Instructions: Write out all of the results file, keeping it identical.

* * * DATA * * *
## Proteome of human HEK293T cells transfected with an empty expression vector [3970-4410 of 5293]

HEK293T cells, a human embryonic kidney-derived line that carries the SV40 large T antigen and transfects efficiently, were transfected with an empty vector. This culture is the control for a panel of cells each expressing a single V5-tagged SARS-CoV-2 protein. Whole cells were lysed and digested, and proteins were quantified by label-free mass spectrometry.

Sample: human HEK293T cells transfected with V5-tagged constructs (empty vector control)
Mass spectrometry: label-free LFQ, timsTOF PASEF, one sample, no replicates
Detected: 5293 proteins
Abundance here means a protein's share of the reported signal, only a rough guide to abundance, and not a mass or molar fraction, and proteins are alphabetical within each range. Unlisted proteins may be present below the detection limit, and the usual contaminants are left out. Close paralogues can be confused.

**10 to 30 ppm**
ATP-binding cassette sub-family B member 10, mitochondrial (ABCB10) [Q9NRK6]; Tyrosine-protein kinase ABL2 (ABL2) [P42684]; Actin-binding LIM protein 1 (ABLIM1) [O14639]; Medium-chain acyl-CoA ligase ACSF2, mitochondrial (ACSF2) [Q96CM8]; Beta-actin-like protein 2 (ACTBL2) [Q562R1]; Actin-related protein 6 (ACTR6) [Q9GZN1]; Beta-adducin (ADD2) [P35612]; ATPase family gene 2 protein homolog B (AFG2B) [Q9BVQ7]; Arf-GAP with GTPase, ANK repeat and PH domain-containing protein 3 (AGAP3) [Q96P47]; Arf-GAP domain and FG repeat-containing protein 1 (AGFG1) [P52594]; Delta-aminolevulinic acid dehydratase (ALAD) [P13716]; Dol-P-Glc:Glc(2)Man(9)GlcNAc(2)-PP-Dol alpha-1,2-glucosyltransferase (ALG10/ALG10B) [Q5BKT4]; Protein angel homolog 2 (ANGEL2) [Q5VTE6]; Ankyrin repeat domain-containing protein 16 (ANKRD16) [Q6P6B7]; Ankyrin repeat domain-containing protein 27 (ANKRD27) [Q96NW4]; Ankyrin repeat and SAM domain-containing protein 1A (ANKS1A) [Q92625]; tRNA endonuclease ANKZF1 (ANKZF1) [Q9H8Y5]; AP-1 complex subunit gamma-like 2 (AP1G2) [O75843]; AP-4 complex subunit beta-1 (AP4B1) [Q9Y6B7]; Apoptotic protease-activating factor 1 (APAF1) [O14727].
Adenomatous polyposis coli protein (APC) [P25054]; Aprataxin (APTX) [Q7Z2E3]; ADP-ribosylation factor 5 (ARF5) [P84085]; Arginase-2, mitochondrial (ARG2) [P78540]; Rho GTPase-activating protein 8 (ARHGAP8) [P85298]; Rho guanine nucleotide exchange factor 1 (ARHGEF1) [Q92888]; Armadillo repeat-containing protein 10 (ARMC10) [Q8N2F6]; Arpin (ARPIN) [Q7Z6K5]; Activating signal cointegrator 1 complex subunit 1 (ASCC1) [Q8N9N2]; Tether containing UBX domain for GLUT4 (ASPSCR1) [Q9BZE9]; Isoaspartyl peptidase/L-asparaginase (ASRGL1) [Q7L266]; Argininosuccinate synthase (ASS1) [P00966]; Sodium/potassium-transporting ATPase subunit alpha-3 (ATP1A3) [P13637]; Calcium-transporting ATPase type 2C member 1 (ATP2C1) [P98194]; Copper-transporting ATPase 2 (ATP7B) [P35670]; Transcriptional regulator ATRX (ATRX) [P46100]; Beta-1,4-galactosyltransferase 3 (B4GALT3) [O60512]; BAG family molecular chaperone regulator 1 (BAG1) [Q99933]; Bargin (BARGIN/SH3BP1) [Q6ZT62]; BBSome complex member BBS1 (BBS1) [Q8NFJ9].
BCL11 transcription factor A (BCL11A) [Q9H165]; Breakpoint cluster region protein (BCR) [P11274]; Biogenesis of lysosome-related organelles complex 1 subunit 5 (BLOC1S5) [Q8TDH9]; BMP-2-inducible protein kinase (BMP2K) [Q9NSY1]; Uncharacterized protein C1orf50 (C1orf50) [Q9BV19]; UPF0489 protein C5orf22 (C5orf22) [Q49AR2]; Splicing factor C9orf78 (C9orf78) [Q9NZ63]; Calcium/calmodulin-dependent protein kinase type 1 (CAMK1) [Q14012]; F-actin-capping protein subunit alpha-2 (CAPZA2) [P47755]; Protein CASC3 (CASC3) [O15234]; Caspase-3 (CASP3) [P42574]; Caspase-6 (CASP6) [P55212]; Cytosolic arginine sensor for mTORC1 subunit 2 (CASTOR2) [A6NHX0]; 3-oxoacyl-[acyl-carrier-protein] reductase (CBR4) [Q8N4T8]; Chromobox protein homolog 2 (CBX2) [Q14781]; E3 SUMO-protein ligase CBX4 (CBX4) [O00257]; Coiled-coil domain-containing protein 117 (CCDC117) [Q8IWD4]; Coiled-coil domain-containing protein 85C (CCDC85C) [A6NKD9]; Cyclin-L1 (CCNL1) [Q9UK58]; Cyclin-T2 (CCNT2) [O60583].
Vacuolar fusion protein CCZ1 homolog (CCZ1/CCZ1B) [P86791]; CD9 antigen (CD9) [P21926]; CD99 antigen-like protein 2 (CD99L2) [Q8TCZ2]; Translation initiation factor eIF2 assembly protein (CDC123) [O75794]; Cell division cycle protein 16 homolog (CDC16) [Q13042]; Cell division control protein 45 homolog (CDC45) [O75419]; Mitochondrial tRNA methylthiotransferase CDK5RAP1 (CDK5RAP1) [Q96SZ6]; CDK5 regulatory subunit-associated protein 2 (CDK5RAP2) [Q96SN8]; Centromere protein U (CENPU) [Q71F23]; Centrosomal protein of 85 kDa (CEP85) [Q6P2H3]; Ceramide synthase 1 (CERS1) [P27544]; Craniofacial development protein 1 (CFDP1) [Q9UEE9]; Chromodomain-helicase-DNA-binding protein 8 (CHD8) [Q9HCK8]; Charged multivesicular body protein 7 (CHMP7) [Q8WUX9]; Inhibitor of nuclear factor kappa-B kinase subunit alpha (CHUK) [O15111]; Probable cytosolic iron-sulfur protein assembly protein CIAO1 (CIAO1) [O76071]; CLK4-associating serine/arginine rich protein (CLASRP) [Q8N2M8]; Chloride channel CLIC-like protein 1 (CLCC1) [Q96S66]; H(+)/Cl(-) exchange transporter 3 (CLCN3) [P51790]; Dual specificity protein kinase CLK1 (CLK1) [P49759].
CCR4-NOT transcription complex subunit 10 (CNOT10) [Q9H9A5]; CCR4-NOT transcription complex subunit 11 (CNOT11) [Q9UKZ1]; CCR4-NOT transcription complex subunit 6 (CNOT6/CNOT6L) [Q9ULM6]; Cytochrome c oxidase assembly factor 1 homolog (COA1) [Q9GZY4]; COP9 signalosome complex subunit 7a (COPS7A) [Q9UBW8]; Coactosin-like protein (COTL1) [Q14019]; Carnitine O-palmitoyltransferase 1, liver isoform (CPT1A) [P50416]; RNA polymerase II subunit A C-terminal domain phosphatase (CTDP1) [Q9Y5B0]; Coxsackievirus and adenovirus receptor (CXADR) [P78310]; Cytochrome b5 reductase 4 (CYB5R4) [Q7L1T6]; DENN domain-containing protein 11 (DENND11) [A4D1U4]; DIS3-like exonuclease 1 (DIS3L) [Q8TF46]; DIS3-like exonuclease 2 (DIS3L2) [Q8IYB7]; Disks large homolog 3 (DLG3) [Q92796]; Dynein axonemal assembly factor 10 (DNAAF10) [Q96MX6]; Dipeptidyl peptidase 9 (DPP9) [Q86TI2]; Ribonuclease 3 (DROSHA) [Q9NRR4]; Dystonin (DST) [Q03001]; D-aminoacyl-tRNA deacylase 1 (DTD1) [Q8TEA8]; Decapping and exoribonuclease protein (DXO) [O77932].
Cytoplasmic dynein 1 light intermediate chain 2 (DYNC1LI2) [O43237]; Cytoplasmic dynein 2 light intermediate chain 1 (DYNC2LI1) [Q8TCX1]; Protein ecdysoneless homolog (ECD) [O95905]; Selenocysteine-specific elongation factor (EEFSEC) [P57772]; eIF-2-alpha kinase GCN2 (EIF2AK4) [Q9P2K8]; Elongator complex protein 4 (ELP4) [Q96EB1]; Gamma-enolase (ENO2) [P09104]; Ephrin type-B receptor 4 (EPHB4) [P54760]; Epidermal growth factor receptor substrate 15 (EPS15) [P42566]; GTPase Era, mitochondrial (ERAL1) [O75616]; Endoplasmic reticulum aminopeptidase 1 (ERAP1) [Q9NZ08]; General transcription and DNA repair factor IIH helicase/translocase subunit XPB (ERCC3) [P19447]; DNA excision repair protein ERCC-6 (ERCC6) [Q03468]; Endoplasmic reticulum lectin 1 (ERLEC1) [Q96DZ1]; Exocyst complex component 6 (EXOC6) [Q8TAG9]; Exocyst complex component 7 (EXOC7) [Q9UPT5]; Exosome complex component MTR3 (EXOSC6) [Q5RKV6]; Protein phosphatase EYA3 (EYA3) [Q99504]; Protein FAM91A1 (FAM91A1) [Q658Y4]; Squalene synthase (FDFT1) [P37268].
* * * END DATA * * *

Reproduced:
## Proteome of human HEK293T cells transfected with an empty expression vector [3970-4410 of 5293]

HEK293T cells, a human embryonic kidney-derived line that carries the SV40 large T antigen and transfects efficiently, were transfected with an empty vector. This culture is the control for a panel of cells each expressing a single V5-tagged SARS-CoV-2 protein. Whole cells were lysed and digested, and proteins were quantified by label-free mass spectrometry.

Sample: human HEK293T cells transfected with V5-tagged constructs (empty vector control)
Mass spectrometry: label-free LFQ, timsTOF PASEF, one sample, no replicates
Detected: 5293 proteins
Abundance here means a protein's share of the reported signal, only a rough guide to abundance, and not a mass or molar fraction, and proteins are alphabetical within each range. Unlisted proteins may be present below the detection limit, and the usual contaminants are left out. Close paralogues can be confused.

**10 to 30 ppm**
ATP-binding cassette sub-family B member 10, mitochondrial (ABCB10) [Q9NRK6]; Tyrosine-protein kinase ABL2 (ABL2) [P42684]; Actin-binding LIM protein 1 (ABLIM1) [O14639]; Medium-chain acyl-CoA ligase ACSF2, mitochondrial (ACSF2) [Q96CM8]; Beta-actin-like protein 2 (ACTBL2) [Q562R1]; Actin-related protein 6 (ACTR6) [Q9GZN1]; Beta-adducin (ADD2) [P35612]; ATPase family gene 2 protein homolog B (AFG2B) [Q9BVQ7]; Arf-GAP with GTPase, ANK repeat and PH domain-containing protein 3 (AGAP3) [Q96P47]; Arf-GAP domain and FG repeat-containing protein 1 (AGFG1) [P52594]; Delta-aminolevulinic acid dehydratase (ALAD) [P13716]; Dol-P-Glc:Glc(2)Man(9)GlcNAc(2)-PP-Dol alpha-1,2-glucosyltransferase (ALG10/ALG10B) [Q5BKT4]; Protein angel homolog 2 (ANGEL2) [Q5VTE6]; Ankyrin repeat domain-containing protein 16 (ANKRD16) [Q6P6B7]; Ankyrin repeat domain-containing protein 27 (ANKRD27) [Q96NW4]; Ankyrin repeat and SAM domain-containing protein 1A (ANKS1A) [Q92625]; tRNA endonuclease ANKZF1 (ANKZF1) [Q9H8Y5]; AP-1 complex subunit gamma-like 2 (AP1G2) [O75843]; AP-4 complex subunit beta-1 (AP4B1) [Q9Y6B7]; Apoptotic protease-activating factor 1 (APAF1) [O14727].
Adenomatous polyposis coli protein (APC) [P25054]; Aprataxin (APTX) [Q7Z2E3]; ADP-ribosylation factor 5 (ARF5) [P84085]; Arginase-2, mitochondrial (ARG2) [P78540]; Rho GTPase-activating protein 8 (ARHGAP8) [P85298]; Rho guanine nucleotide exchange factor 1 (ARHGEF1) [Q92888]; Armadillo repeat-containing protein 10 (ARMC10) [Q8N2F6]; Arpin (ARPIN) [Q7Z6K5]; Activating signal cointegrator 1 complex subunit 1 (ASCC1) [Q8N9N2]; Tether containing UBX domain for GLUT4 (ASPSCR1) [Q9BZE9]; Isoaspartyl peptidase/L-asparaginase (ASRGL1) [Q7L266]; Argininosuccinate synthase (ASS1) [P00966]; Sodium/potassium-transporting ATPase subunit alpha-3 (ATP1A3) [P13637]; Calcium-transporting ATPase type 2C member 1 (ATP2C1) [P98194]; Copper-transporting ATPase 2 (ATP7B) [P35670]; Transcriptional regulator ATRX (ATRX) [P46100]; Beta-1,4-galactosyltransferase 3 (B4GALT3) [O60512]; BAG family molecular chaperone regulator 1 (BAG1) [Q99933]; Bargin (BARGIN/SH3BP1) [Q6ZT62]; BBSome complex member BBS1 (BBS1) [Q8NFJ9].
BCL11 transcription factor A (BCL11A) [Q9H165]; Breakpoint cluster region protein (BCR) [P11274]; Biogenesis of lysosome-related organelles complex 1 subunit 5 (BLOC1S5) [Q8TDH9]; BMP-2-inducible protein kinase (BMP2K) [Q9NSY1]; Uncharacterized protein C1orf50 (C1orf50) [Q9BV19]; UPF0489 protein C5orf22 (C5orf22) [Q49AR2]; Splicing factor C9orf78 (C9orf78) [Q9NZ63]; Calcium/calmodulin-dependent protein kinase type 1 (CAMK1) [Q14012]; F-actin-capping protein subunit alpha-2 (CAPZA2) [P47755]; Protein CASC3 (CASC3) [O15234]; Caspase-3 (CASP3) [P42574]; Caspase-6 (CASP6) [P55212]; Cytosolic arginine sensor for mTORC1 subunit 2 (CASTOR2) [A6NHX0]; 3-oxoacyl-[acyl-carrier-protein] reductase (CBR4) [Q8N4T8]; Chromobox protein homolog 2 (CBX2) [Q14781]; E3 SUMO-protein ligase CBX4 (CBX4) [O00257]; Coiled-coil domain-containing protein 117 (CCDC117) [Q8IWD4]; Coiled-coil domain-containing protein 85C (CCDC85C) [A6NKD9]; Cyclin-L1 (CCNL1) [Q9UK58]; Cyclin-T2 (CCNT2) [O60583].
Vacuolar fusion protein CCZ1 homolog (CCZ1/CCZ1B) [P86791]; CD9 antigen (CD9) [P21926]; CD99 antigen-like protein 2 (CD99L2) [Q8TCZ2]; Translation initiation factor eIF2 assembly protein (CDC123) [O75794]; Cell division cycle protein 16 homolog (CDC16) [Q13042]; Cell division control protein 45 homolog (CDC45) [O75419]; Mitochondrial tRNA methylthiotransferase CDK5RAP1 (CDK5RAP1) [Q96SZ6]; CDK5 regulatory subunit-associated protein 2 (CDK5RAP2) [Q96SN8]; Centromere protein U (CENPU) [Q71F23]; Centrosomal protein of 85 kDa (CEP85) [Q6P2H3]; Ceramide synthase 1 (CERS1) [P27544]; Craniofacial development protein 1 (CFDP1) [Q9UEE9]; Chromodomain-helicase-DNA-binding protein 8 (CHD8) [Q9HCK8]; Charged multivesicular body protein 7 (CHMP7) [Q8WUX9]; Inhibitor of nuclear factor kappa-B kinase subunit alpha (CHUK) [O15111]; Probable cytosolic iron-sulfur protein assembly protein CIAO1 (CIAO1) [O76071]; CLK4-associating serine/arginine rich protein (CLASRP) [Q8N2M8]; Chloride channel CLIC-like protein 1 (CLCC1) [Q96S66]; H(+)/Cl(-) exchange transporter 3 (CLCN3) [P51790]; Dual specificity protein kinase CLK1 (CLK1) [P49759].
CCR4-NOT transcription complex subunit 10 (CNOT10) [Q9H9A5]; CCR4-NOT transcription complex subunit 11 (CNOT11) [Q9UKZ1]; CCR4-NOT transcription complex subunit 6 (CNOT6/CNOT6L) [Q9ULM6]; Cytochrome c oxidase assembly factor 1 homolog (COA1) [Q9GZY4]; COP9 signalosome complex subunit 7a (COPS7A) [Q9UBW8]; Coactosin-like protein (COTL1) [Q14019]; Carnitine O-palmitoyltransferase 1, liver isoform (CPT1A) [P50416]; RNA polymerase II subunit A C-terminal domain phosphatase (CTDP1) [Q9Y5B0]; Coxsackievirus and adenovirus receptor (CXADR) [P78310]; Cytochrome b5 reductase 4 (CYB5R4) [Q7L1T6]; DENN domain-containing protein 11 (DENND11) [A4D1U4]; DIS3-like exonuclease 1 (DIS3L) [Q8TF46]; DIS3-like exonuclease 2 (DIS3L2) [Q8IYB7]; Disks large homolog 3 (DLG3) [Q92796]; Dynein axonemal assembly factor 10 (DNAAF10) [Q96MX6]; Dipeptidyl peptidase 9 (DPP9) [Q86TI2]; Ribonuclease 3 (DROSHA) [Q9NRR4]; Dystonin (DST) [Q03001]; D-aminoacyl-tRNA deacylase 1 (DTD1) [Q8TEA8]; Decapping and exoribonuclease protein (DXO) [O77932].
Cytoplasmic dynein 1 light intermediate chain 2 (DYNC1LI2) [O43237]; Cytoplasmic dynein 2 light intermediate chain 1 (DYNC2LI1) [Q8TCX1]; Protein ecdysoneless homolog (ECD) [O95905]; Selenocysteine-specific elongation factor (EEFSEC) [P57772]; eIF-2-alpha kinase GCN2 (EIF2AK4) [Q9P2K8]; Elongator complex protein 4 (ELP4) [Q96EB1]; Gamma-enolase (ENO2) [P09104]; Ephrin type-B receptor 4 (EPHB4) [P54760]; Epidermal growth factor receptor substrate 15 (EPS15) [P42566]; GTPase Era, mitochondrial (ERAL1) [O75616]; Endoplasmic reticulum aminopeptidase 1 (ERAP1) [Q9NZ08]; General transcription and DNA repair factor IIH helicase/translocase subunit XPB (ERCC3) [P19447]; DNA excision repair protein ERCC-6 (ERCC6) [Q03468]; Endoplasmic reticulum lectin 1 (ERLEC1) [Q96DZ1]; Exocyst complex component 6 (EXOC6) [Q8TAG9]; Exocyst complex component 7 (EXOC7) [Q9UPT5]; Exosome complex component MTR3 (EXOSC6) [Q5RKV6]; Protein phosphatase EYA3 (EYA3) [Q99504]; Protein FAM91A1 (FAM91A1) [Q658Y4]; Squalene synthase (FDFT1) [P37268].